Just after full daylight, a patter of raindrops on the roof. My guests are departing. The steady, dull roar of machines at the quarry.
Still cool at sunrise. A large beetle zooms past. Faint noise from the highway. The desultory calls of a red-eyed vireo.
Ground fog in the corner of the meadow glowing faintly pink in the sunrise. A flicker flies out of the old den in the dead elm tree.
Hazy and warm. As the sun climbs, the cicada chorus grows, and the field cricket in the garden chirps faster and faster.
Another perfect morning. A hummingbird lifts off from the bergamot, tailed closely by a moth. The quiet, anxious calls of a titmouse.
Clear and cold. A blue-headed vireo calls from a sun-drenched treetop in the yard, answered only by the resident wood pewee.
Cloudy and cool. Cricket trills and ticks are joined by chipmunk tocks. A tulip tree leaf sails in wide circles with its stem for a rudder.
The wind from a distant storm sends yellowed walnut leaves spinning to the ground. In the meadow, the first goldenrod blossoms are opening.
Overcast, cool and quiet. The muffled crows of the neighbor’s rooster, still inside the coop. A small, brown moth lands on my shoulder.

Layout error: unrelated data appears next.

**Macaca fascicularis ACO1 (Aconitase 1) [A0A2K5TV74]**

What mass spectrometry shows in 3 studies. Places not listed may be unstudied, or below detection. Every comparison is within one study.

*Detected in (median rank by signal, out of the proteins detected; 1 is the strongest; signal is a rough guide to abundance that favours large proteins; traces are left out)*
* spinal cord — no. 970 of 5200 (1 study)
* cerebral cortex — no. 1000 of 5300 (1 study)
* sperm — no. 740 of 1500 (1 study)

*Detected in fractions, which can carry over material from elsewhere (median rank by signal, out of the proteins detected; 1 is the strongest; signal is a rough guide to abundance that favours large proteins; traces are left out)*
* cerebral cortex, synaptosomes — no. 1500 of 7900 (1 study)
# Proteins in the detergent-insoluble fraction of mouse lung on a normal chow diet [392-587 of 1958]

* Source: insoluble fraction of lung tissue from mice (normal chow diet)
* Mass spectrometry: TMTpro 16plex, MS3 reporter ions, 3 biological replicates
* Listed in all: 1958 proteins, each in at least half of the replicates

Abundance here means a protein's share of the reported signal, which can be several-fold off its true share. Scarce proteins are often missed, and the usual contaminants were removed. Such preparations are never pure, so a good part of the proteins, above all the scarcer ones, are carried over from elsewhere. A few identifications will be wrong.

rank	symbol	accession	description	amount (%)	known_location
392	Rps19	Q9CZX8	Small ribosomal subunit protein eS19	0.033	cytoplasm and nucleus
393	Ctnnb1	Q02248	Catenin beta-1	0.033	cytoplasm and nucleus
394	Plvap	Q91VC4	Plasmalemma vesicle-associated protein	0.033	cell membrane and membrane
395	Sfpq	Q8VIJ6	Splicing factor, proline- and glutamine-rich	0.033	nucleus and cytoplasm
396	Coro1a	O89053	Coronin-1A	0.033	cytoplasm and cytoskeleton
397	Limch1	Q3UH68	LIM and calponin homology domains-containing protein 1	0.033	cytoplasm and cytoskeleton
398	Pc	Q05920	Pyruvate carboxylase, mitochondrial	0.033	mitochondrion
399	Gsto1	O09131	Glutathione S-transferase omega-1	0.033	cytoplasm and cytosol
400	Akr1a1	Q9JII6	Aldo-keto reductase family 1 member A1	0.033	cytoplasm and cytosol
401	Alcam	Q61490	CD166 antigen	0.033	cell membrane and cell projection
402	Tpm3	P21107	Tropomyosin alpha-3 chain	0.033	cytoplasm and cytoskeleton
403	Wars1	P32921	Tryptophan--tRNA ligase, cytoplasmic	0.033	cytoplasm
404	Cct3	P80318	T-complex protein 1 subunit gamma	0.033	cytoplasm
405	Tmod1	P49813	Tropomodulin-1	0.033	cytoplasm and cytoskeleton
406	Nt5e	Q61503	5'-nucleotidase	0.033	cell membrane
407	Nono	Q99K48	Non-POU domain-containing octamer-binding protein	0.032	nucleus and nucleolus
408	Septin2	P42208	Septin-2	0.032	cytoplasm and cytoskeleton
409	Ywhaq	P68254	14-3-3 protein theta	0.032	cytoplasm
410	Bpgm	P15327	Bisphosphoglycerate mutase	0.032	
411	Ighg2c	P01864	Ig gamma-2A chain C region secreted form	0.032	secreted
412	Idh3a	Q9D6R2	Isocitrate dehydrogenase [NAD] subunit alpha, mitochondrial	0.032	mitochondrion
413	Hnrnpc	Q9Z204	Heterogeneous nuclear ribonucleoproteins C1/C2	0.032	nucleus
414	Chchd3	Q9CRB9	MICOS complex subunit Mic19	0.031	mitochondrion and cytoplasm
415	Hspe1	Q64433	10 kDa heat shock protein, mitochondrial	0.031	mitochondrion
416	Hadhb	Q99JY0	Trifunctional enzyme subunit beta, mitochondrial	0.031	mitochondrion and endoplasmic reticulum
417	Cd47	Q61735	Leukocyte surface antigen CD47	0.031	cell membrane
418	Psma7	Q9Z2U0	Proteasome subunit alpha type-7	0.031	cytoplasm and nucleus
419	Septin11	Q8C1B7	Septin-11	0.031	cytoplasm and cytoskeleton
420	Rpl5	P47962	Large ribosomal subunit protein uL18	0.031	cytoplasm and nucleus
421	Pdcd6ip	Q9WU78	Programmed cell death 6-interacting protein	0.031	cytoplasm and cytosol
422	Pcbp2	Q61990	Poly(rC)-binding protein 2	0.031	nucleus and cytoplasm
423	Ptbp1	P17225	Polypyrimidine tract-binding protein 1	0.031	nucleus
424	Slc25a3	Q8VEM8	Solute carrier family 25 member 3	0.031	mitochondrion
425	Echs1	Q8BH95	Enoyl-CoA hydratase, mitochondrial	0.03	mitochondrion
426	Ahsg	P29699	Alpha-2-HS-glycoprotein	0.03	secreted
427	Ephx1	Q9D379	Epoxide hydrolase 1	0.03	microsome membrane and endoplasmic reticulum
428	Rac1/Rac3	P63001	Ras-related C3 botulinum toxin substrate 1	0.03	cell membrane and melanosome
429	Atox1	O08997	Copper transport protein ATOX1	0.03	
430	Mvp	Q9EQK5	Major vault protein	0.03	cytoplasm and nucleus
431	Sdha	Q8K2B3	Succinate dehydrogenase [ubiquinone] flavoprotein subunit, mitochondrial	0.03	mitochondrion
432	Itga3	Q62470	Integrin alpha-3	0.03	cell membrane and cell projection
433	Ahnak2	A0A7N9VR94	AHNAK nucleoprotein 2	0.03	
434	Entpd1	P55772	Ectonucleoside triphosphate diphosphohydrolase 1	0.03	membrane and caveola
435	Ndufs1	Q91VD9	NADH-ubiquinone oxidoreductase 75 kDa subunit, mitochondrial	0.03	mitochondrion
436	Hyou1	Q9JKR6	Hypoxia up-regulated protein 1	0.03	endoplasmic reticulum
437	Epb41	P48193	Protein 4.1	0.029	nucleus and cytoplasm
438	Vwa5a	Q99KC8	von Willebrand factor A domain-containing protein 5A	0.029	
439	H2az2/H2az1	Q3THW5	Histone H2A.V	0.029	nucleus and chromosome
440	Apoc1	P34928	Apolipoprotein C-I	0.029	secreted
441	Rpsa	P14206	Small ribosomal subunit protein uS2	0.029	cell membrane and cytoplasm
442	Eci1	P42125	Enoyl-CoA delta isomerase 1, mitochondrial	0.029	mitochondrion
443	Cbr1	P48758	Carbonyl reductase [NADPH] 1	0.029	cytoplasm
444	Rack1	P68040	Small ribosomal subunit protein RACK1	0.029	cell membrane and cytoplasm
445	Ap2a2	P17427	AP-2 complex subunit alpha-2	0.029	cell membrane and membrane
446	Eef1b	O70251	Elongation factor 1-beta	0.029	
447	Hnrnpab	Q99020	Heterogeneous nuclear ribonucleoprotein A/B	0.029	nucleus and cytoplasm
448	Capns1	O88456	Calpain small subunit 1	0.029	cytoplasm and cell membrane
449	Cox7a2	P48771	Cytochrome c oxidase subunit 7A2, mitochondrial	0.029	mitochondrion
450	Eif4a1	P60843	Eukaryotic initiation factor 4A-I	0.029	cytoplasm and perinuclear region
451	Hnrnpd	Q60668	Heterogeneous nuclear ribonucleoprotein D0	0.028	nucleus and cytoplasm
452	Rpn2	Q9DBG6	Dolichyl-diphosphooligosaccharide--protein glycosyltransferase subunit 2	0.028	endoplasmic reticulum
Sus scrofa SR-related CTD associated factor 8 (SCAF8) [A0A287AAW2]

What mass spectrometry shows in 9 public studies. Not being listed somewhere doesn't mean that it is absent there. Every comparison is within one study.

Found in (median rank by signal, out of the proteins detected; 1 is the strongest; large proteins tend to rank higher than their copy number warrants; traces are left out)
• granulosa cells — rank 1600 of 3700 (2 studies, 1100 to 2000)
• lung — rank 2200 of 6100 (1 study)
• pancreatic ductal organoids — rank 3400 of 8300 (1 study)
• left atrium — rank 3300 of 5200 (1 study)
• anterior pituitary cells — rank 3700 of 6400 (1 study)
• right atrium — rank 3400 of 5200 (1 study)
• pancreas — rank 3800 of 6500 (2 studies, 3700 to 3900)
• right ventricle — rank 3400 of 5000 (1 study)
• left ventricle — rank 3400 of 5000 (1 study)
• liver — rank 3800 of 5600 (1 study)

Workmen up at the other house: the whine of an annual cicada in the trees alternates with an actual electric saw.
A dragonfly with shimmering, banded wings and an electric blue abdomen lands on a garlic seed-head, falls still and nearly disappears.
Seeing the big maple silhouetted against the dawn sky, I notice for the first time it’s half dead. A clanking as the quarry comes to life.
Too warm for a coat, too cool for a t-shirt. And in the grass weighted down with dew, the murmur of crickets. It feels like autumn.
A red-spotted purple butterfly emerges into the glare like an emissary from the shadows. In the front garden, a burst of wren chatter.
Clear and cool, but in the woods, last night’s rain is still reaching the ground, drop by shining drop. A wood pewee’s eponymous drawl.
A cicada lies on its back on the porch, legs churning the air. I turn it over and the dog gives it a good, close reading with her nose.